John Gregg: Shumlin Speaks Out on Utility Lines

Thursday, May 15, 2014
Vermont Gov. Peter Shumlin this week reiterated his opposition to the Keystone XL oil pipeline, saying the proposal to carry oil extracted from tar sands in western Canada to the U.S. Gulf Coast would contribute to global warming.

“If we can’t get through our thick heads — after what we have been through as a nation in terms of weather challenges, just since (Barack) Obama has been president — that we can’t afford to burn every drop of fossil fuel that we can extract from the ground with technology, then we are going to destroy the planet,” Shumlin said during a meeting Tuesday with Valley News editors and reporters.

“And tar sands is a whole new level of extraction that will make contributions to our greenhouse gases that will destroy us.”

The two-term Democrat has been calling for the Obama administration to deny the project a presidential permit since at least 2011, but Shumlin is now also the chairman of the Democratic Governors Association, and the Keystone project is politically popular in some states.

In fact, 65 percent of Americans, including a narrow majority of Democrats, said they supported the project, according to a Washington Post-ABC poll released in early March.

But Shumlin said it’s important to not burn “dirty fuel.”

“You can find Democratic governors that disagree with me, I guarantee you that, but I feel strongly that this is a place where we’ve got to draw a line,” Shumlin said.

Meanwhile, Shumlin is more bullish on proposals to transport electricity generated from Canadian hydro power through Vermont to southern New England and New York.

Asked if he would insist that such lines be buried through Vermont to have his blessing, Shumlin said “in most cases” the proposals already factor the costs of burying lines into their price.

“Listen, this is what I know — if we are going to address climate change in any significant way, which we must, it makes sense for us to find ways to bring green, clean renewable hydro power in from Canada to New England,” he said.

As for burying lines under Interstate 91, Shumlin said, “I would love for the federal highway infrastructure to be a corridor for transmission, it would solve a lot of problems, but there’s real federal hurdles to do that. It doesn’t mean it can’t be changed, but currently it’s very difficult to do.”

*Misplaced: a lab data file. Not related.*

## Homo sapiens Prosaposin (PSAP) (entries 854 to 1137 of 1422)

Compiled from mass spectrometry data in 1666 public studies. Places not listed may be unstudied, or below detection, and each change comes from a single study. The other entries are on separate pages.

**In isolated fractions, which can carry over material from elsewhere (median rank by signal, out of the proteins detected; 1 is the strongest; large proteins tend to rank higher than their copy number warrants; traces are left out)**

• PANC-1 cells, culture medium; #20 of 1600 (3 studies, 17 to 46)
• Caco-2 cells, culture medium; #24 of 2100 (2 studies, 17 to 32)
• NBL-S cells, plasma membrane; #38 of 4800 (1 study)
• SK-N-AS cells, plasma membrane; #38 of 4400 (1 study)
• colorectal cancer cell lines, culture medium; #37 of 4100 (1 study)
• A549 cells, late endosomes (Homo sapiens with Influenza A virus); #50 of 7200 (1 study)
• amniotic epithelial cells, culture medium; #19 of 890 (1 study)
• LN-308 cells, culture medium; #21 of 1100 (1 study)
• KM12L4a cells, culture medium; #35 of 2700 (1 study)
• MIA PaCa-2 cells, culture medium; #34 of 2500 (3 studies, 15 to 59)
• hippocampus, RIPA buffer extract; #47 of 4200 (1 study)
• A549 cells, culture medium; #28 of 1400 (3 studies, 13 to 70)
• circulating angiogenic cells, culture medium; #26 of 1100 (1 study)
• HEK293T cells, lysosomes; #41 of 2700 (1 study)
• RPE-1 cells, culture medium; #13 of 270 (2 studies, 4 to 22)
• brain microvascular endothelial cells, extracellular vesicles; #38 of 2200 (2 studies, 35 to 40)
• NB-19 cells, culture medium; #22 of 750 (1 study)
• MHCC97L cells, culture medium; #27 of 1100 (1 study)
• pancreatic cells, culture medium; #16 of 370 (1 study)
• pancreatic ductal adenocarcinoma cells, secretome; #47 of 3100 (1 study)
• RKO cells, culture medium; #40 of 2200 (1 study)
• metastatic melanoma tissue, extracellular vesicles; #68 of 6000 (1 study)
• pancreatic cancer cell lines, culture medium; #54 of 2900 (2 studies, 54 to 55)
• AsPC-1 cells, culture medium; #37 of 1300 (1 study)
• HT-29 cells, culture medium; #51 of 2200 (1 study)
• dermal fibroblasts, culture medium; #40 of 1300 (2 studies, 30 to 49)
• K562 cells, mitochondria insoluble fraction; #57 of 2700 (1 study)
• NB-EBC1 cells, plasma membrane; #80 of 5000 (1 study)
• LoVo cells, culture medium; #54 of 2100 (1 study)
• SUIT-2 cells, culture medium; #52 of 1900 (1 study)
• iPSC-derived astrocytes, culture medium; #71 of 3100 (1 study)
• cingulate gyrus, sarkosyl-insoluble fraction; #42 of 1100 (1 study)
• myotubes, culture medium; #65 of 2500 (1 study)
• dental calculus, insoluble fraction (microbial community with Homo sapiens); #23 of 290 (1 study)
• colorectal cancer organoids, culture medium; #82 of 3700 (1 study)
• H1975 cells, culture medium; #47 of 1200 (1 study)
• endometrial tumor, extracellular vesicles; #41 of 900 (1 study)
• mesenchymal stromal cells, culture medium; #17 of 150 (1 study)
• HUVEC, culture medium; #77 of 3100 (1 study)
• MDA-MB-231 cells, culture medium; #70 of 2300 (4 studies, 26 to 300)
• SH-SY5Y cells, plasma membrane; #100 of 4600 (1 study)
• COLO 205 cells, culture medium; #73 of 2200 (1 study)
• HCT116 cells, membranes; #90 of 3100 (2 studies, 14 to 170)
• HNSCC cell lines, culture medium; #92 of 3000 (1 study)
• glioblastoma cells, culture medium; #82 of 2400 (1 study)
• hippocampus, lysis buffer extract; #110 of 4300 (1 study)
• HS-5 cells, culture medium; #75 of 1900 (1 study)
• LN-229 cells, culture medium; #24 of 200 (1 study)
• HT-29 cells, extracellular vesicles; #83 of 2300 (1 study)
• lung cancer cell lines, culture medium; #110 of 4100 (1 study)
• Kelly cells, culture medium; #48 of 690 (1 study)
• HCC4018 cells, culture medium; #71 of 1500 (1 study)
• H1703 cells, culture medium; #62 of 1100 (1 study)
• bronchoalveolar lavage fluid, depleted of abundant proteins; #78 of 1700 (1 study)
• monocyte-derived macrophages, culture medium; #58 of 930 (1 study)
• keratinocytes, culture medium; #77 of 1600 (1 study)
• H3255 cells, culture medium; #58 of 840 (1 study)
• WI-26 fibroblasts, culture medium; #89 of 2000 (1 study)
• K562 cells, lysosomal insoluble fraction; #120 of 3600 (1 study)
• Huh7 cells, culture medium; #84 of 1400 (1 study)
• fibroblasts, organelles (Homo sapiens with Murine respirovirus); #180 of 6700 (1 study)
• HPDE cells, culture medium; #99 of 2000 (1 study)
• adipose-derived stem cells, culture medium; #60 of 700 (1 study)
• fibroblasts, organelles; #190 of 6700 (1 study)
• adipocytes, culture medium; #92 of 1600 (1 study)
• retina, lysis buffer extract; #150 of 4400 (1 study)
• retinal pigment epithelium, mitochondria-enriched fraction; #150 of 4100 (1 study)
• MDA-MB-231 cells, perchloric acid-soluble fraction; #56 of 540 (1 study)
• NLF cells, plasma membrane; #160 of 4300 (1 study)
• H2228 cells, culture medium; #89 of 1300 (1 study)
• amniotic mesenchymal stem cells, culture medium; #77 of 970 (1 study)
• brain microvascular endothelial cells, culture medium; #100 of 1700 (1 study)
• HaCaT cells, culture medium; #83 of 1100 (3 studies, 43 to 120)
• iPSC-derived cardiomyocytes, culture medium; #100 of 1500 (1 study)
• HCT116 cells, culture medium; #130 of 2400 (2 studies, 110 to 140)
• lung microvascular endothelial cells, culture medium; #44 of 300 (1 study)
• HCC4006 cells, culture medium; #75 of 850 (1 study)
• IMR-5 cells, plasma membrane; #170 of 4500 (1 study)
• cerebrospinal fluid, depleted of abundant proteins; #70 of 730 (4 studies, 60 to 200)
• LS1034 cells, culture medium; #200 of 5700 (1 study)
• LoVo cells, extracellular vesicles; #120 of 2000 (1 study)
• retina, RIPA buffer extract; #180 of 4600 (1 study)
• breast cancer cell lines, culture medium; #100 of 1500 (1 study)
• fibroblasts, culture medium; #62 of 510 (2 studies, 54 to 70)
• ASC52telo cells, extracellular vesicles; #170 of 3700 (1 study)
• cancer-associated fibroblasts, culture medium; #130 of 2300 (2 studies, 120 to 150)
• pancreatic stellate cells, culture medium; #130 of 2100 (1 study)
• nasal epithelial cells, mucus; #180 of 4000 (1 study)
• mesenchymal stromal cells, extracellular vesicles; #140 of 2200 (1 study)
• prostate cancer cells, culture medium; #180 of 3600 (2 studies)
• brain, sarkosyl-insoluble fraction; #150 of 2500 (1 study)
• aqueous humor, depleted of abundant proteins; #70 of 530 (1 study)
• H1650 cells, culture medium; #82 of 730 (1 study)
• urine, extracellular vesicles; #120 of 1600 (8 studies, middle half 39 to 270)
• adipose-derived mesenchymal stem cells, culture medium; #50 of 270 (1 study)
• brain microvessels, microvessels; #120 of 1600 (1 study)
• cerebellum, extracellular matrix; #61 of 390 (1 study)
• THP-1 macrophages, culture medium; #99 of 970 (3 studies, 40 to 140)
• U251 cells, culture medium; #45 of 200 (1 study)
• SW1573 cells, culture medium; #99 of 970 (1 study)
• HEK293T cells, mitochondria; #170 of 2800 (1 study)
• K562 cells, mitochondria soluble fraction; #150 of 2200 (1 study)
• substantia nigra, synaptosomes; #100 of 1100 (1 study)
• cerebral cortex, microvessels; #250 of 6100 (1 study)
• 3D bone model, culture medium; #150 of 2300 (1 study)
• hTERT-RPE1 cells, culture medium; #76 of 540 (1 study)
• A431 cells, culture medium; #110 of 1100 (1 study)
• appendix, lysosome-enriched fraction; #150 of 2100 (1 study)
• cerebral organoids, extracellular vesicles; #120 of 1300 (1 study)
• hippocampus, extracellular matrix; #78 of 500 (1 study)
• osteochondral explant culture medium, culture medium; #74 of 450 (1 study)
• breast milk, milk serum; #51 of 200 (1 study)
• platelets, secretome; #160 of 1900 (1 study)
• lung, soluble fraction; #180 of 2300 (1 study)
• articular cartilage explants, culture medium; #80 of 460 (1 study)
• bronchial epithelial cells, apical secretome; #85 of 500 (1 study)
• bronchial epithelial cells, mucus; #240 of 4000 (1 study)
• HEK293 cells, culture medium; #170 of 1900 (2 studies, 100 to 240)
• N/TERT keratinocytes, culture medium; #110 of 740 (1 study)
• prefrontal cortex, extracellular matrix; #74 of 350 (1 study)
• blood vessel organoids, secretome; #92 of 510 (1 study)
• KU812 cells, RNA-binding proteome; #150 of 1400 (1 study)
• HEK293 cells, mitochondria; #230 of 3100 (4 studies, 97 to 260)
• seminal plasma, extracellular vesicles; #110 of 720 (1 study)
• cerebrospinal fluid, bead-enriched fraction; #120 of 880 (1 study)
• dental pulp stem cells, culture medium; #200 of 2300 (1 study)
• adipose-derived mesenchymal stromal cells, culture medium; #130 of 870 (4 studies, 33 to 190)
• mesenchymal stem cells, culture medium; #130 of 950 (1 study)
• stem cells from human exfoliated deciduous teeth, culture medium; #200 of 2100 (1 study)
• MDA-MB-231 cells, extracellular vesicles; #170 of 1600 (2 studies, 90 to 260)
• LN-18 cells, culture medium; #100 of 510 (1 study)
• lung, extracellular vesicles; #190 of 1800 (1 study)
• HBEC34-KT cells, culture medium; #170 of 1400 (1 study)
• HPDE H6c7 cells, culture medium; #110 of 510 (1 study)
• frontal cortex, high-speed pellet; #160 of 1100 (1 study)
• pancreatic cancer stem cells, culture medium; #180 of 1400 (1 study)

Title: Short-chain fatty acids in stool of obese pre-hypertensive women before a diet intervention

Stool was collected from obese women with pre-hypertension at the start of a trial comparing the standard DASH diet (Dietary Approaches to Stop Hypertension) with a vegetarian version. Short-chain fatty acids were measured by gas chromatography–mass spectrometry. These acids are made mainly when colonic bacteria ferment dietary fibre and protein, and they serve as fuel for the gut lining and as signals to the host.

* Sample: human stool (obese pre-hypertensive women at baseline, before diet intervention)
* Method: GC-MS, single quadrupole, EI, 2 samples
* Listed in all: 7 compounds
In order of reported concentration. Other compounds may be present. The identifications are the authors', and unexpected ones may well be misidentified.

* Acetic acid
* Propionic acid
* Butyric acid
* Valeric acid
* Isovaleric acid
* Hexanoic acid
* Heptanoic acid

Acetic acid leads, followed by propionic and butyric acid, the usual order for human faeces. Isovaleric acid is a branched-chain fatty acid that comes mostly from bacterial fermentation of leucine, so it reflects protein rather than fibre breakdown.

Shumlin is gearing up for a re-election bid and might, just might, face a challenge from the Upper Valley.

Scott Milne, a Pomfret Republican who runs Milne Travel American Express, told some Vermont media outlets this week that he is weighing a run for governor.

Milne is traveling overseas and couldn’t be reached for comment, but he has a background in politics. He ran for a Hartford-area House seat in 2006, but lost to Democrat Mark Mitchell, and is the son and grandson of former Republican legislators. Milne grew up in Washington, Vt., and his mother, Marion Milne, was a Republican state representative from Orange County who lost her seat in 2000 after voting in favor of civil unions.

Milne also has other major items on his plate. Besides his travel business, he is one of the co-developers behind the proposed 168-acre Quechee Highlands development along Route 4 near the Interstate 89 interchange. Milne and his business partner are currently appealing the denial of an Act 250 permit for the mixed-use commercial and residential project.

Another Republican who had been considering a challenge against Shumlin, state Rep. Heidi Scheuermann of Stowe, said this week she will instead run for another term in the Vermont House.

Briefly Noted

∎ The annual New Hampshire State of the State poll by the Rockefeller Center at Dartmouth College has some interesting findings.

While U.S. Sen. Jeanne Shaheen, D-N.H., led all four prospective GOP challengers, Republican Scott Brown trailed her by less than 4 percentage points.

Meanwhile, in prospective 2016 presidential matchups, former Secretary of State Hillary Clinton, a Democrat, actually trailed U.S. Sen. Rand Paul, R-Kentucky, 38.4 percent to 35.8 percent.

Some 46.4 percent of respondents said Granite State gun sale laws should be stricter, while 11.2 percent wanted less regulation and 34.2 percent liked the status quo.

In a separate poll for Gun Sense Vermont, 81 percent of respondents said they either strongly or moderately support criminal background checks for all gun buyers.

∎ Progressive Democrats concerned about livable wages for workers last week squawked when President Obama staged an event promoting energy efficiency at a Wal-Mart.

“It’s hard for me to believe, but Barack Obama just staged one of the most ill-advised photo opportunities of his presidency,” former Secretary of Labor Robert Reich wrote in a fund-raising appeal for Democracy for America. “What numbskull in the White House arranged this idiotic appearance?”